Linking land cover changes in the sub-alpine and montane belts to changes in a torrential river

  1. Sanjuán, Y. 1
  2. Gómez-Villar, A. 2
  3. Nadal-Romero, E. 3
  4. Álvarez-Martínez, J. 4
  5. Arnáez, J. 5
  6. Serrano-Muela, M.P. 1
  7. Rubiales, J.M. 6
  8. González-Sampériz, P. 1
  9. García-Ruiz, J.M. 1
  1. 1 Instituto Pirenaico de Ecología

    Instituto Pirenaico de Ecología

    Zaragoza, España


  2. 2 Universidad de León

    Universidad de León

    León, España


  3. 3 Universidad de Zaragoza

    Universidad de Zaragoza

    Zaragoza, España


  4. 4 Universidad de Valladolid

    Universidad de Valladolid

    Valladolid, España


  5. 5 Universidad de La Rioja

    Universidad de La Rioja

    Logroño, España


  6. 6 Universidad Politécnica de Madrid

    Universidad Politécnica de Madrid

    Madrid, España


Land Degradation and Development

ISSN: 1085-3278

Year of publication: 2016

Volume: 27

Issue: 2

Pages: 179-189

Type: Article

DOI: 10.1002/LDR.2294 SCOPUS: 2-s2.0-84957657057 WoS: WOS:000370151700008 GOOGLE SCHOLAR

More publications in: Land Degradation and Development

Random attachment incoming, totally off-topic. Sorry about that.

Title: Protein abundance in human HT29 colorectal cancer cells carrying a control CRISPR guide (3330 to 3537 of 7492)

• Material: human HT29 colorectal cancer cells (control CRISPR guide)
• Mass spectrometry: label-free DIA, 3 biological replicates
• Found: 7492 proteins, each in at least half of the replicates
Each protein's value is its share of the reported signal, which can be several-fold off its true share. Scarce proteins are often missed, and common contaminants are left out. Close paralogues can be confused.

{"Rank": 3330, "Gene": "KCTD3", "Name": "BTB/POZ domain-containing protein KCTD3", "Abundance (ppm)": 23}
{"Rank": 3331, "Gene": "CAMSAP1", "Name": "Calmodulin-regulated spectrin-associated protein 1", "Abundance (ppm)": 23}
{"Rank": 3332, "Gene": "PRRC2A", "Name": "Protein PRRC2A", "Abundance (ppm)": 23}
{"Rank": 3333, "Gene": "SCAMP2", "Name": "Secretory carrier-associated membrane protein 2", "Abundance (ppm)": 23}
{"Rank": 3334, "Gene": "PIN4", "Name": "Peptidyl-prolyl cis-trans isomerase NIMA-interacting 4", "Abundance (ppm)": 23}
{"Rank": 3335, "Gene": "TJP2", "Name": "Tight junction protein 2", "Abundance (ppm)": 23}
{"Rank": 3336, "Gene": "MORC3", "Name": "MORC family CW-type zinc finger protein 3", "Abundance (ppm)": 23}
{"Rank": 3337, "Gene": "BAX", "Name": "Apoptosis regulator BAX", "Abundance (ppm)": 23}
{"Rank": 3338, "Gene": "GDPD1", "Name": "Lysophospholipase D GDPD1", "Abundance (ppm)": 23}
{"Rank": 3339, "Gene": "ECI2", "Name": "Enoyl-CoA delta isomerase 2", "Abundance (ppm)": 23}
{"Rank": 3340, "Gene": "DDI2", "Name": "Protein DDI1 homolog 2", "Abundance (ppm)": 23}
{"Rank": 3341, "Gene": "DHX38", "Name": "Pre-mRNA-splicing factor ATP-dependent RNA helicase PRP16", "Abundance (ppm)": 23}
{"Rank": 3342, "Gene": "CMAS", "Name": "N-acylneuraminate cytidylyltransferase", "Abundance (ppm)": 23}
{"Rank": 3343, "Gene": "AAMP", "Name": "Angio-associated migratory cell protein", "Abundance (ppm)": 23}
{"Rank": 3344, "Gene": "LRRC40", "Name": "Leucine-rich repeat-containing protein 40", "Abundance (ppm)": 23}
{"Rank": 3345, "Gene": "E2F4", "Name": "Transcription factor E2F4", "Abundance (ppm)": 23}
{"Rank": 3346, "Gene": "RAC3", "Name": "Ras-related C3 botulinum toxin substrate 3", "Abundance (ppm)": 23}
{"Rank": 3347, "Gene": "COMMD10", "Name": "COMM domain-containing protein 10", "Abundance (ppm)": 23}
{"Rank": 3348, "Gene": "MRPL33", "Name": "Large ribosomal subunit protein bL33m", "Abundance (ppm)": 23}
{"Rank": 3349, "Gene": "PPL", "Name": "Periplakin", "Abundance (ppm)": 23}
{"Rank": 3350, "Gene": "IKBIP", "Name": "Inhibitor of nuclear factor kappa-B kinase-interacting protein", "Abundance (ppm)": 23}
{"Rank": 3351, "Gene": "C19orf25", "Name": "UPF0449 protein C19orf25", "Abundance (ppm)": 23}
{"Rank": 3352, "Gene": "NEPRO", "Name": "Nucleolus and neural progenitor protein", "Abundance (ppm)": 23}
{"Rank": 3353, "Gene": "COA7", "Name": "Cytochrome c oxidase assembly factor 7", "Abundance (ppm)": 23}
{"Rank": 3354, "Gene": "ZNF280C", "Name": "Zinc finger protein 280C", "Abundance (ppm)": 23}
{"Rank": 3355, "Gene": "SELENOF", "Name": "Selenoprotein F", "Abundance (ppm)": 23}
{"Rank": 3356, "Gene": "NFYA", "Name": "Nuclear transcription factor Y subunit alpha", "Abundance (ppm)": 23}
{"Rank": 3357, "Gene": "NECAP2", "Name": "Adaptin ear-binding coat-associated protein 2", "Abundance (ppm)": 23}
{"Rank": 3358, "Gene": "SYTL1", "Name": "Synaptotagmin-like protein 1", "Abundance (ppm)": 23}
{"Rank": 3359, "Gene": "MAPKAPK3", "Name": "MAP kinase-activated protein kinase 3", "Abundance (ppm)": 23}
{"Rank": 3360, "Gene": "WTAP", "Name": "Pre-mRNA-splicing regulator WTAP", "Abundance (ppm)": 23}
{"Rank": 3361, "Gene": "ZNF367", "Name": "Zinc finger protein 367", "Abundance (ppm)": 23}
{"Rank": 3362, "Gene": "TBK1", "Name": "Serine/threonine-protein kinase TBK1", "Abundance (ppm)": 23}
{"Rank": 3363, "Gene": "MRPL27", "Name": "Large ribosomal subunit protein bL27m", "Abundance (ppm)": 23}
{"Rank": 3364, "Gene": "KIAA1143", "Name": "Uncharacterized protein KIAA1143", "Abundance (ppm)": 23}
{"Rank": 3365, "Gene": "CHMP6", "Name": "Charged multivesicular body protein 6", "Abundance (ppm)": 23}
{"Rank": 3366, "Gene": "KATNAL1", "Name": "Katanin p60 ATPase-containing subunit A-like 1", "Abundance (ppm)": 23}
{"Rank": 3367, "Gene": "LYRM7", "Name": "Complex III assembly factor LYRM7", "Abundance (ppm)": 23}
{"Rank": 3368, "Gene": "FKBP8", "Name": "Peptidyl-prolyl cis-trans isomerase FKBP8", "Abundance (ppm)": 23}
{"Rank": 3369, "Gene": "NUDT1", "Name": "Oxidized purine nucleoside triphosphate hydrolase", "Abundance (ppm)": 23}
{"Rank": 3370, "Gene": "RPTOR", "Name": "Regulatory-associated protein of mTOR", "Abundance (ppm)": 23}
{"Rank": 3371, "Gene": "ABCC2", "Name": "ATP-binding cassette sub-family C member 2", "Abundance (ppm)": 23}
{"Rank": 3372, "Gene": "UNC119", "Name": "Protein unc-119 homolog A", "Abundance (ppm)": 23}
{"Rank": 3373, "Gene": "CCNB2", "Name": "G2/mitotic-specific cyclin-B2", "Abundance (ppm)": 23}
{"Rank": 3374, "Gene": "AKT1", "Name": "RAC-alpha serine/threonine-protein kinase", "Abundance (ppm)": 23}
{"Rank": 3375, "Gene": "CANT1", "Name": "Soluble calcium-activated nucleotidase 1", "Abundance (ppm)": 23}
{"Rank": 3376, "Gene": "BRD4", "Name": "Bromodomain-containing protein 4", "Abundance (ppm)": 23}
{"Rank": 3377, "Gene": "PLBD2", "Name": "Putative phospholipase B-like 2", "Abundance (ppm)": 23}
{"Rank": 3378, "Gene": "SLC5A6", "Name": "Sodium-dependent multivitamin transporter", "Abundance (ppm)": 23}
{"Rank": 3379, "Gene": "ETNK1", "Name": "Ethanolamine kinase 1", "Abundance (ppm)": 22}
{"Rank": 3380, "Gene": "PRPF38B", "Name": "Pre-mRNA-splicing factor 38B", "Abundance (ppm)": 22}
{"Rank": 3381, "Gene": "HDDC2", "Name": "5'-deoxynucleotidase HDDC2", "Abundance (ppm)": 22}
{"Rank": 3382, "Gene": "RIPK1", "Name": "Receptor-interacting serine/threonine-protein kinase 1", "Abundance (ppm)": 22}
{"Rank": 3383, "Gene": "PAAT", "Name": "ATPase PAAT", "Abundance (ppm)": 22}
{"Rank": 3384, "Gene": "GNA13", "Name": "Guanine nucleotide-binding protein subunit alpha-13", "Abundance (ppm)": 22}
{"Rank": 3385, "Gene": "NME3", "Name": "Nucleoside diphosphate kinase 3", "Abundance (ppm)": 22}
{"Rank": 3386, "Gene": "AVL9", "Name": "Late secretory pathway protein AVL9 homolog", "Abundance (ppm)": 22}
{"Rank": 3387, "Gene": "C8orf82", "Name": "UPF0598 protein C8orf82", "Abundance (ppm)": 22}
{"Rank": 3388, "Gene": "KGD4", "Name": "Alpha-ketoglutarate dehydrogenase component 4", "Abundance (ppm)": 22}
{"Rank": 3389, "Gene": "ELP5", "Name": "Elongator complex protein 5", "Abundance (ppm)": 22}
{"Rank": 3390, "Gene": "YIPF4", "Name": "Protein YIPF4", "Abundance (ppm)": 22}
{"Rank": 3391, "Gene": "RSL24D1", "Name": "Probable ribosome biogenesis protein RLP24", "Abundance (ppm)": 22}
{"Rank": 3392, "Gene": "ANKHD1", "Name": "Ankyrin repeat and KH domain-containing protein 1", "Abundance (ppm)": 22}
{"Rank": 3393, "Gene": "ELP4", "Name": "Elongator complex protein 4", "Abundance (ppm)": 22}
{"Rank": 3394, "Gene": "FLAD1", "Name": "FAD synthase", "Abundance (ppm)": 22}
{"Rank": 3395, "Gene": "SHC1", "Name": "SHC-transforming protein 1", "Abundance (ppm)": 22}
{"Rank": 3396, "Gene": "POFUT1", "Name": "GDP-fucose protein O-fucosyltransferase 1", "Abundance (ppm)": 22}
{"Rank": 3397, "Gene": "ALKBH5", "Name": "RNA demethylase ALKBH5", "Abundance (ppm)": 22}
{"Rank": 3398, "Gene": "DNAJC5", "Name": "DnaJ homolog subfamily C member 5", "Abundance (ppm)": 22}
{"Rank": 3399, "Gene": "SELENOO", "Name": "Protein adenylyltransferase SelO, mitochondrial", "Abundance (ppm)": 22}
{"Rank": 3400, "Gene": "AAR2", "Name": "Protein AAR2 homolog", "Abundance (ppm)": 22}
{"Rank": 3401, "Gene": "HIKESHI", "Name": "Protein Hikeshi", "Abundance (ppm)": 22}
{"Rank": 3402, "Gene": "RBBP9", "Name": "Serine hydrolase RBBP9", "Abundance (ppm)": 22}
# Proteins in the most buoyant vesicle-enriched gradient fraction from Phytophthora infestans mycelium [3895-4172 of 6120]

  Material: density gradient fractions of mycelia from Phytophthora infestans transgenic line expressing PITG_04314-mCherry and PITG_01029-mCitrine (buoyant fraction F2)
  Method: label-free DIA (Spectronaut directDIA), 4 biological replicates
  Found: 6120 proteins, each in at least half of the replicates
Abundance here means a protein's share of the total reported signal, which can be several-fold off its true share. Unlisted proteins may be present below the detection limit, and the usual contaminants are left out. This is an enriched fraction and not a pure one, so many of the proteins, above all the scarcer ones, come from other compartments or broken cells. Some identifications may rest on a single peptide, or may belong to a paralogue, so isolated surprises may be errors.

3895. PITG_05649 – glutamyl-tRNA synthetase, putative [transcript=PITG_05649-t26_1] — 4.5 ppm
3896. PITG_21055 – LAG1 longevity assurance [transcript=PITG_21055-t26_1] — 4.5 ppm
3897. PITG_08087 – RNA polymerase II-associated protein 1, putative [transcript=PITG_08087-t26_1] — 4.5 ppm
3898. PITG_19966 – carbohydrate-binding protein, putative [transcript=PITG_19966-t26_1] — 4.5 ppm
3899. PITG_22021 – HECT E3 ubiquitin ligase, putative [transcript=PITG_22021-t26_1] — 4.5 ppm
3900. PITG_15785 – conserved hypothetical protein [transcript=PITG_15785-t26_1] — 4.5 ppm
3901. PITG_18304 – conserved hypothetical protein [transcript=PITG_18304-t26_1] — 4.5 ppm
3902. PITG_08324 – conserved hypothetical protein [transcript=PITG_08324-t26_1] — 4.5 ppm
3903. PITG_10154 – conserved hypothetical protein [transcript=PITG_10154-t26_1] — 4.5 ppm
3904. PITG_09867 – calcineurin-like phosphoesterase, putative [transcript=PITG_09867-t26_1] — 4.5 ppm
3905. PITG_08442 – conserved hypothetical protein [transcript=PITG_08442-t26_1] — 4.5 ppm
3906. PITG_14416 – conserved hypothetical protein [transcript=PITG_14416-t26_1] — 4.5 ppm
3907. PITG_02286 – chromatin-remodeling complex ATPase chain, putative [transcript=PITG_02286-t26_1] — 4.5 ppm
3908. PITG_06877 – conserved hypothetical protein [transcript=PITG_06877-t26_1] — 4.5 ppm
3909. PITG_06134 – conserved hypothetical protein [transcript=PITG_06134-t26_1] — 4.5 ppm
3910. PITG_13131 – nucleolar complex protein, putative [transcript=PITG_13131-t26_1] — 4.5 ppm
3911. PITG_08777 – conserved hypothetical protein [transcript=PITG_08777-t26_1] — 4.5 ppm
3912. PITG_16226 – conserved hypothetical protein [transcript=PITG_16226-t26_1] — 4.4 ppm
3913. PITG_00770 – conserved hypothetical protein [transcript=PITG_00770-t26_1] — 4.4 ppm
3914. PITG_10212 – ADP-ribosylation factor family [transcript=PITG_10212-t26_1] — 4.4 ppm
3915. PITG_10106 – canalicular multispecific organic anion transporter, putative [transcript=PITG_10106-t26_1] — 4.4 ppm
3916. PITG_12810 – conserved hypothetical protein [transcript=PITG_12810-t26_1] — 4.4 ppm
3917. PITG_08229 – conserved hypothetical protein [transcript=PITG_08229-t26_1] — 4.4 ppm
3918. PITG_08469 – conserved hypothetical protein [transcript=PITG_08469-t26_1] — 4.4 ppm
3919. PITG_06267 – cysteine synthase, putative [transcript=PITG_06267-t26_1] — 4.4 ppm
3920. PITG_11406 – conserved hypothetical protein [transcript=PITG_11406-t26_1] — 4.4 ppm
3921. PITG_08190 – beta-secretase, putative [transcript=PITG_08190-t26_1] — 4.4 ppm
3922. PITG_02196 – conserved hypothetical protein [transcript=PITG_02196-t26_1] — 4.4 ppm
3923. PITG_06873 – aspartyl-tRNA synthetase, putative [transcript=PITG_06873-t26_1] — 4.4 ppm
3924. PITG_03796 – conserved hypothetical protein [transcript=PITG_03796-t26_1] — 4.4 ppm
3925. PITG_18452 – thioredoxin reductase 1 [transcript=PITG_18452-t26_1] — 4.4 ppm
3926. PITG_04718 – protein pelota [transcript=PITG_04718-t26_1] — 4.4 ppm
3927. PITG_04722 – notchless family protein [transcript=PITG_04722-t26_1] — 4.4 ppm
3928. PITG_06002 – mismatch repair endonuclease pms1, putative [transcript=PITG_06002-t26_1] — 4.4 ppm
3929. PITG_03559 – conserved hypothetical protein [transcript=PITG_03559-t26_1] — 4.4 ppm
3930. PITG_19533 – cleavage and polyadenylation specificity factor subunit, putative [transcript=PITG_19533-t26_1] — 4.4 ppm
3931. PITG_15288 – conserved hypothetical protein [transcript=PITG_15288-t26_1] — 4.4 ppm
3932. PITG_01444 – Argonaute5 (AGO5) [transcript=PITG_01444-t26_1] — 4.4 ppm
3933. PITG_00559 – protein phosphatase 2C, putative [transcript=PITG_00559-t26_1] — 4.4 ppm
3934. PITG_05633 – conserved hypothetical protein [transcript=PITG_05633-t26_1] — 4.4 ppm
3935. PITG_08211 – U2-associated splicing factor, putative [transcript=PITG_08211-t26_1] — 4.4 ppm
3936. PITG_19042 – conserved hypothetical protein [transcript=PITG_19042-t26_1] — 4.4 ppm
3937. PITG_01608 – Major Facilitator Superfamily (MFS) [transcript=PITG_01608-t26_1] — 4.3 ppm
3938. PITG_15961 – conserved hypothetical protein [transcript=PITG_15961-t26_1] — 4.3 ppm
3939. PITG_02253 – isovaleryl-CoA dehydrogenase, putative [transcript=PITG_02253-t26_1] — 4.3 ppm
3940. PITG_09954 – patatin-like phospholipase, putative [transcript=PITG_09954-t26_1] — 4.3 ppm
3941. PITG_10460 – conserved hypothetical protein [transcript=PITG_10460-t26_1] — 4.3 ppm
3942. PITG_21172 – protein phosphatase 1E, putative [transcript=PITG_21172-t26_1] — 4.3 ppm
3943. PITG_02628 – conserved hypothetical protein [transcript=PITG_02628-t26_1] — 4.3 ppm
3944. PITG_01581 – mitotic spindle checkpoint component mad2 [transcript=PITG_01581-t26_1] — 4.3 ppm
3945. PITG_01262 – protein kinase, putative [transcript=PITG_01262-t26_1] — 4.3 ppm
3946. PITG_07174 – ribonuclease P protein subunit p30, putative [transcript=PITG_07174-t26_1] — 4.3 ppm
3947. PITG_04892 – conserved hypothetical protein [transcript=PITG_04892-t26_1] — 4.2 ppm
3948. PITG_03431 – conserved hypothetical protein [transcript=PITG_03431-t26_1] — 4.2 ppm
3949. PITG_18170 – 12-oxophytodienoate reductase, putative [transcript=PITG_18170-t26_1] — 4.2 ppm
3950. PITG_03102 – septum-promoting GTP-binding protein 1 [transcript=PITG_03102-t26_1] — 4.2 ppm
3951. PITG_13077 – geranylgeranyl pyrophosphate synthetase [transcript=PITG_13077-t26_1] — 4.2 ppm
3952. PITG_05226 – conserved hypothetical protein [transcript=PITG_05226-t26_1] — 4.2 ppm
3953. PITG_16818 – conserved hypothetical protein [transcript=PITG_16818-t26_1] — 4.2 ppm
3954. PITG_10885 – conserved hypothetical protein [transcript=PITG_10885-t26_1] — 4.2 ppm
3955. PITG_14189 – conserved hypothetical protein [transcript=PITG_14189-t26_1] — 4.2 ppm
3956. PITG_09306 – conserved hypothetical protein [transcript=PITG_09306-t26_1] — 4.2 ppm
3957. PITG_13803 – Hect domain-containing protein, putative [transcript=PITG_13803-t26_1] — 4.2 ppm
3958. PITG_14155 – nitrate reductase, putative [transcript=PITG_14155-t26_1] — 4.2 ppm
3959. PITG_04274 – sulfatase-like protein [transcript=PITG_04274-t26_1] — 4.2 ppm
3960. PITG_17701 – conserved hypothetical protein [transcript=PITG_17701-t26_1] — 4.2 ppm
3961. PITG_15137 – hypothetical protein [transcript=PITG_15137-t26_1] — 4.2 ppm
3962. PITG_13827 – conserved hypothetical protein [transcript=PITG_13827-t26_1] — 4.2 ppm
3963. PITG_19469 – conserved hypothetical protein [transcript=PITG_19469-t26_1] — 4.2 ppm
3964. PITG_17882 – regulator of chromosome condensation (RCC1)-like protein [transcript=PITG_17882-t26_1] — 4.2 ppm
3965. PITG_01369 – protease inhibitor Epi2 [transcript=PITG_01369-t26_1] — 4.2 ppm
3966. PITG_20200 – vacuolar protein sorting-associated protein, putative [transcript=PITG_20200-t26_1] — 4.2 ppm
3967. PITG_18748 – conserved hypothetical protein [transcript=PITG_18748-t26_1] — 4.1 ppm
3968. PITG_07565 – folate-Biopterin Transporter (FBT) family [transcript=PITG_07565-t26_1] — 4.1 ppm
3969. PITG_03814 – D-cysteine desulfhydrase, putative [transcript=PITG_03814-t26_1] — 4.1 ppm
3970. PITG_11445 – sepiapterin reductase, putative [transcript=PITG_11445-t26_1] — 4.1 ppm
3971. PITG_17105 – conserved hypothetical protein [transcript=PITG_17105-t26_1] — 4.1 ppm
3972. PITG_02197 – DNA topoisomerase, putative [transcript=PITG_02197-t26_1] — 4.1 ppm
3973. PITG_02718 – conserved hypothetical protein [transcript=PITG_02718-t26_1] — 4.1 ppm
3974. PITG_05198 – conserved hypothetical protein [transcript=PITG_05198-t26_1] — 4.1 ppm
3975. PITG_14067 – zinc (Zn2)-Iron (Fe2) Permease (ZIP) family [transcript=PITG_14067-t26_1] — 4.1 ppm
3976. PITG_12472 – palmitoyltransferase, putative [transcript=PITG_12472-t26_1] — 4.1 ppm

Channel changes are the consequence of changes in sediment yield from the slopes and in the connectivity between slopes and channels because of distinct land use and climate impacts. In this study, we investigated the characteristics and evolution of a short reach in the headwater of the Ijuez River, central-southern Pyrenees. Assessment of a series of sedimentary and geomorphic structures confirmed major changes to the valley bottom, mainly related to changes in the intensity of human activity. The oldest sedimentary structure is a terrace level located 3 to 4m above the current alluvial plain. General deforestation, overgrazing and recurring fires in the montane belt (1100-1600ma.s.l.) have led to increased soil erosion and connectivity, and to the triggering of debris flows that have been deposited on the fluvial terrace. Woody fragments from within the debris flows were dated using accelerator mass spectrometry 14C radiocarbon techniques (AMS), yielding ages between 100 and 115cal years bp, which coincides with the period of maximum deforestation and human density in the Pyrenees. Depopulation and farmland abandonment since the beginning of the 20th century has resulted in generalized natural and artificial reforestation, a shrinkage of the eroded areas and a decline in connectivity between slopes and the channel. The most important consequence has been channel incision and narrowing, and the development of a sediment armour layer. Active sediment transport is continuing, although there has been a decrease in sediment yield from the slopes. © 2014 John Wiley & Sons, Ltd.